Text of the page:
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Gorman gets its way as proposal to limit out-of-state games fails

Updated February 6, 2023 - 5:19 pm

Bishop Gorman had its way Monday, as a proposal to limit the Gaels to one non-league football game per season was defeated at a Nevada Interscholastic Realignment Committee meeting.

The committee, consisting of 10 principals and athletic administrators, instead approved by a unanimous vote a proposal that will separate 5A South into three divisions.

In the proposal that was approved, seven Southern Nevada schools would make up the 5A Division I South: Bishop Gorman, Liberty, Silverado, Arbor View, Shadow Ridge, Desert Pines and Coronado.

Each of the three 5A divisions created would crown a state champion.

In a statement on Monday, Bishop Gorman athletic director said, “This is a winning proposal for a majority of Nevada. Plain and simple, this proposal benefits the entire state of Nevada. Unfortunately for some, this proposal does not punish Bishop Gorman.”

Liberty coach Rich Muraco said Monday as soon as heard about the seven-team, three-division proposal, “that was probably going to be the one that most people voted for. Because it makes things a lot better for a lot of schools. It creates two more state championship classes. And I felt like schools were gonna vote based on what’s best for them.”

That arrangement will allow its members to play three non-league regular season games, including out-of-state games. Teams would play six league games and a mandated crossover game with a 5A Division II South team.

Also a part of the proposal is promotion and relegation. The two bottom 5A Division I South teams in 2023 would move down to 5A Division II South for the 2024 season. The top two 5A Division II South schools would move up to 5A Division I South.

Muraco was in favor of the proposal that was defeated, which would have created a one-division, 10-team league that would have required its members to play nine league games, leaving room for only one other game. Bishop Gorman typically plays three or four regular-season games against out-of-state opponents.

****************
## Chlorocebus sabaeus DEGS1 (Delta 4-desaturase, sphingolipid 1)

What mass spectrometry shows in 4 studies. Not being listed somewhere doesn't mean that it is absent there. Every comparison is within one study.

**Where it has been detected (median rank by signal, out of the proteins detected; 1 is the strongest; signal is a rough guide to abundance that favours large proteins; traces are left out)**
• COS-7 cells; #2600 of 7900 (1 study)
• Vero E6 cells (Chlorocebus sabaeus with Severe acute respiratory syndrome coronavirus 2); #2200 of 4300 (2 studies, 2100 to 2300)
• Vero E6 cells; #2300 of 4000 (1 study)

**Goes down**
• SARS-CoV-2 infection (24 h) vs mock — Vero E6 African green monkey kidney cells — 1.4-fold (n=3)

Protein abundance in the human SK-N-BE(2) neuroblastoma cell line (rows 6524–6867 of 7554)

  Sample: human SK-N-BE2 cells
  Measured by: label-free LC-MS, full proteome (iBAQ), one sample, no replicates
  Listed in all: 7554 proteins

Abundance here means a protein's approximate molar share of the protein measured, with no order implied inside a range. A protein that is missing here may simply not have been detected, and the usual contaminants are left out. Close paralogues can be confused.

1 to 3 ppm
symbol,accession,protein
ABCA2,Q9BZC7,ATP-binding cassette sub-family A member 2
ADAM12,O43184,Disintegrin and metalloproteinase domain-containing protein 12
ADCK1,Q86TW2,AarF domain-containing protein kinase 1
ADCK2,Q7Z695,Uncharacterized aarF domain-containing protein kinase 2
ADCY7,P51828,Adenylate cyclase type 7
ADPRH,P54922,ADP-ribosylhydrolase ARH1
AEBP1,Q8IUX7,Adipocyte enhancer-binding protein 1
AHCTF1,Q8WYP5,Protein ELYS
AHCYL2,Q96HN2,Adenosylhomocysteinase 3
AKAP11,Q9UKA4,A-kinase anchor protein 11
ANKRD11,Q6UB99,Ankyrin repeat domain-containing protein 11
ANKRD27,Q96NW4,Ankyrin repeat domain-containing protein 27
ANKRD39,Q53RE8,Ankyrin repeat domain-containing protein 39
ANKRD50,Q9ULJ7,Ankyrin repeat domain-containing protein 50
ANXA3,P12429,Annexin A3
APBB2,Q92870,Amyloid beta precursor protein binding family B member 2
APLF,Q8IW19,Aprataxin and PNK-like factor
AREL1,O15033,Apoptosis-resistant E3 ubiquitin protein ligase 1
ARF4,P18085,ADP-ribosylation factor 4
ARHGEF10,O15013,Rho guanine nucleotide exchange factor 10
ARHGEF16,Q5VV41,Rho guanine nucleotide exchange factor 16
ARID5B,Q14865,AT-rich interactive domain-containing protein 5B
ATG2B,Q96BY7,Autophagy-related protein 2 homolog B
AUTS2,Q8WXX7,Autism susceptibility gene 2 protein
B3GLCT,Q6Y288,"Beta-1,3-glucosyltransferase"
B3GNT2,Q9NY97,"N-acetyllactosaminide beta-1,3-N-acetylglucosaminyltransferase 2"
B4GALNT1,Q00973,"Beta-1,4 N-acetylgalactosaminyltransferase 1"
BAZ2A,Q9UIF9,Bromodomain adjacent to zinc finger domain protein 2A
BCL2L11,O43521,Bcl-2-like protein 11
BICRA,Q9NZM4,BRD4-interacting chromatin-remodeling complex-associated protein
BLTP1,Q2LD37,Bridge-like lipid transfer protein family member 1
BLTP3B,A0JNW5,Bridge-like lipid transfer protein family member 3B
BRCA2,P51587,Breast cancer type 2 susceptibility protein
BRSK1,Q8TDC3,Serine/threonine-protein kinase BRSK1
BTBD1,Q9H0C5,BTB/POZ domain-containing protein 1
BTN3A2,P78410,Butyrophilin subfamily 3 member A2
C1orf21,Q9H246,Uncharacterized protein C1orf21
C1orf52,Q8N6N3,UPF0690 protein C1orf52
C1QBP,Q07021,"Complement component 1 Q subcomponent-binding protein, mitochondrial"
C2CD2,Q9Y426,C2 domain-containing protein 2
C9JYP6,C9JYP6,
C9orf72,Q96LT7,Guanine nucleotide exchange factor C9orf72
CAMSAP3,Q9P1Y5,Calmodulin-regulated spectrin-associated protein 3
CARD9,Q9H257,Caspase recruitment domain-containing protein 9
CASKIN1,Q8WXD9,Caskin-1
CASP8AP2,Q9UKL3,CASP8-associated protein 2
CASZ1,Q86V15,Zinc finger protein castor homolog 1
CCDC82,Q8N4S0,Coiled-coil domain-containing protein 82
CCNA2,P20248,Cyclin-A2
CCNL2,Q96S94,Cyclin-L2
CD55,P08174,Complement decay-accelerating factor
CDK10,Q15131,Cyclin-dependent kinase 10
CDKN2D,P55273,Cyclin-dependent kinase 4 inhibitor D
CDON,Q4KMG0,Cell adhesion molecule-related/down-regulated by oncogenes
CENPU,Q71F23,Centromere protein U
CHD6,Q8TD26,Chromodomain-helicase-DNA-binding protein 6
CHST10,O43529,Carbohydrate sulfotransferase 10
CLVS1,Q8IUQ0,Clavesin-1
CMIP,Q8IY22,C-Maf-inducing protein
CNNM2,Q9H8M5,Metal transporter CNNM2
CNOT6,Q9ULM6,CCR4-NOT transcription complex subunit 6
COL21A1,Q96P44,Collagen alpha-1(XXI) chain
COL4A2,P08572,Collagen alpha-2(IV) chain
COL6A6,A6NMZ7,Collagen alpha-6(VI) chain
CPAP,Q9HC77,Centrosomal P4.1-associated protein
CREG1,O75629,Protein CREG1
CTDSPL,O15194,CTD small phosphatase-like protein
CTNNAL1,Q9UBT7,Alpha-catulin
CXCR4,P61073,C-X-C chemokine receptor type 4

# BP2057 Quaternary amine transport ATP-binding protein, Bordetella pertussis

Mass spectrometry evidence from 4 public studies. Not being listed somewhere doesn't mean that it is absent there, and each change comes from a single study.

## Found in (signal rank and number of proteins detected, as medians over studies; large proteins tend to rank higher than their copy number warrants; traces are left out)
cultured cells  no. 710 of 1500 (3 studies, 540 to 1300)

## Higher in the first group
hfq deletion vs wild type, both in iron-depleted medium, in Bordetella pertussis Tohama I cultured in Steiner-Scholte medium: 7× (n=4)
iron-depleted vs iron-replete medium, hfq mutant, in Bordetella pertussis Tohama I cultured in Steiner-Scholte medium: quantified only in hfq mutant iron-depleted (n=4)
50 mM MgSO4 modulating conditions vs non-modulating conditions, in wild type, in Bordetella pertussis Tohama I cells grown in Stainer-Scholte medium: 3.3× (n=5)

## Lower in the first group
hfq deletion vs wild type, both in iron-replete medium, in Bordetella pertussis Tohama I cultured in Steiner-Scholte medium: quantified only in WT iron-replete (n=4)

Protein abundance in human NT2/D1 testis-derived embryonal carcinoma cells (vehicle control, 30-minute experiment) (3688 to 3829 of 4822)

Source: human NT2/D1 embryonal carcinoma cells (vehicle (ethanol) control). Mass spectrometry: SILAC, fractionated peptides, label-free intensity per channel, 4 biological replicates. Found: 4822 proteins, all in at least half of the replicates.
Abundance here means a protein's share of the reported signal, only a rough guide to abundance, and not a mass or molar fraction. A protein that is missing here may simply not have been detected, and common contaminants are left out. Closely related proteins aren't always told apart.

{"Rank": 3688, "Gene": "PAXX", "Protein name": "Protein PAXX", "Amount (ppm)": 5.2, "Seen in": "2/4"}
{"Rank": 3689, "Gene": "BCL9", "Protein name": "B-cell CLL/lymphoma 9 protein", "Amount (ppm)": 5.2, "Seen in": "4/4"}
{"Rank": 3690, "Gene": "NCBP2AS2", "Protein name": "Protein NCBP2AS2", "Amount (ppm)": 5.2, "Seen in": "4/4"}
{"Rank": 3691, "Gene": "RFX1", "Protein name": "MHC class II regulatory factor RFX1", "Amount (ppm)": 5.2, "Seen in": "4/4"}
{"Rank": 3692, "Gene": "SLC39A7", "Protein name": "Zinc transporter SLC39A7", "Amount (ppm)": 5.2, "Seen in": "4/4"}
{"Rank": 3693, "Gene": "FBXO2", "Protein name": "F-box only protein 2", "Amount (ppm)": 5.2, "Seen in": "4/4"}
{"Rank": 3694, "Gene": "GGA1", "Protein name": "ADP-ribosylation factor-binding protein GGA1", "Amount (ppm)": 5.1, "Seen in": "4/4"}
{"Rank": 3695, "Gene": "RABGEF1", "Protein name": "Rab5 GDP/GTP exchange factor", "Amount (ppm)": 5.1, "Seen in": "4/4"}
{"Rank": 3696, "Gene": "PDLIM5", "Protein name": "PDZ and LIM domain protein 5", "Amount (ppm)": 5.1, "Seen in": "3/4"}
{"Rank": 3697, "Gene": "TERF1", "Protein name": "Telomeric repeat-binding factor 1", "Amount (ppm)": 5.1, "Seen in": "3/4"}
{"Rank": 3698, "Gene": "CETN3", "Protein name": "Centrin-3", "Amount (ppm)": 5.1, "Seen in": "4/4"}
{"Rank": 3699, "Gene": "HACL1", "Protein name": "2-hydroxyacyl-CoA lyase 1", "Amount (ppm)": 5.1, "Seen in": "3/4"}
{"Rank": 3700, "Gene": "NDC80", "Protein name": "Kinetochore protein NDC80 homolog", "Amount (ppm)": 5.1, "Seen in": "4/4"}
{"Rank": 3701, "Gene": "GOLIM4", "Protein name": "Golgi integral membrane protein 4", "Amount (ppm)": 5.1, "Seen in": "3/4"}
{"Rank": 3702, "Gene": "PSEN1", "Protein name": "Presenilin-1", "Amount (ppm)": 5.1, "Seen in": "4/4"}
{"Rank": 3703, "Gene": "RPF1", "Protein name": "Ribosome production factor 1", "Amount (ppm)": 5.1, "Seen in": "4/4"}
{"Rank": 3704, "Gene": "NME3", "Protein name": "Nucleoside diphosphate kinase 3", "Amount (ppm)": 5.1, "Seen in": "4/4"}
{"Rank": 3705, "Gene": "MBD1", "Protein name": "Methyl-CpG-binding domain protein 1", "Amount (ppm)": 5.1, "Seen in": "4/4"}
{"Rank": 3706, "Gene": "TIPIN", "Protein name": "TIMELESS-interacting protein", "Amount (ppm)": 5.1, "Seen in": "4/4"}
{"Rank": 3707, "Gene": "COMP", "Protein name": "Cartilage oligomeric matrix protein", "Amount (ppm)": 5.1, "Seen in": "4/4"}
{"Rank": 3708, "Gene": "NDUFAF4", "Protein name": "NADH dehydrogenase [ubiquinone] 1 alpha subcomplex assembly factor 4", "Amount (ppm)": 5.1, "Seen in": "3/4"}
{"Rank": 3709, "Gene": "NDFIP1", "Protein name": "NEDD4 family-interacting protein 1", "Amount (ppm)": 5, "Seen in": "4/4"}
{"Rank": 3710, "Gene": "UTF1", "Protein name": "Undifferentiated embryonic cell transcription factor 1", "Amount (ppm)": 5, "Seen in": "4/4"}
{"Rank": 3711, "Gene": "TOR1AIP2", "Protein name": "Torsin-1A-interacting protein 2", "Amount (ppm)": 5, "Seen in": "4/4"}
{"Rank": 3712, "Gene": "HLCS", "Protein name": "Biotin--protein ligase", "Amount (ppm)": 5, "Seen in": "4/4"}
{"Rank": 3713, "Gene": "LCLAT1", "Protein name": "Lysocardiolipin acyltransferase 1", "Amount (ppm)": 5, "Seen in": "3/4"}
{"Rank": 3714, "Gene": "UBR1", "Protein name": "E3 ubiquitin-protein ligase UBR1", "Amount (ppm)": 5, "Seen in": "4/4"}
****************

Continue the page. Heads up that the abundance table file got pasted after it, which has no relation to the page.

“I don’t think this plan is necessarily best for football, but it’s what’s best, probably for a bigger chunk of schools,” he said.

Muraco, who is also the president of the Southern Nevada Football Coaches Association, said he liked how the proposal implements promotion and relegation. But he said he was frustrated that under this proposal the Northern schools get to “duck” the top teams.

“To me, it hurts programs like (Liberty) and Arbor View and Desert Pines, who over the last 10 years have done things to build our program and to be an elite program,” Muraco said. “And now we’re thrown in a league now with Bishop Gorman, and the North gets to avoid us.”

Last season, Bishop Gorman outscored opponents 574-23 in nine in-state games. The Gaels have won the past two state football championships and 12 out of 13 in the top division.

“No matter what happened, (Liberty was) going to be with Bishop Gorman,” Muraco said. “That’s where we want to be. We want to be with the best team and play for the biggest trophy. And if we’re good enough, we’ll win. And if we’re not, there’s no shame in that either.”

The new arrangement, which would go into effect this fall for the next two-year realignment cycle, is still pending final approval from the NIAA Board of Control.

NIAA Executive Director Donnie Nelson said the emergency Board of Control meeting would be on March 2. There will also be another meeting for teams to appeal their classification, which is tentatively scheduled for Monday.

Contact Alex Wright at awright@reviewjournal.com. Follow @AlexWright1028 on Twitter.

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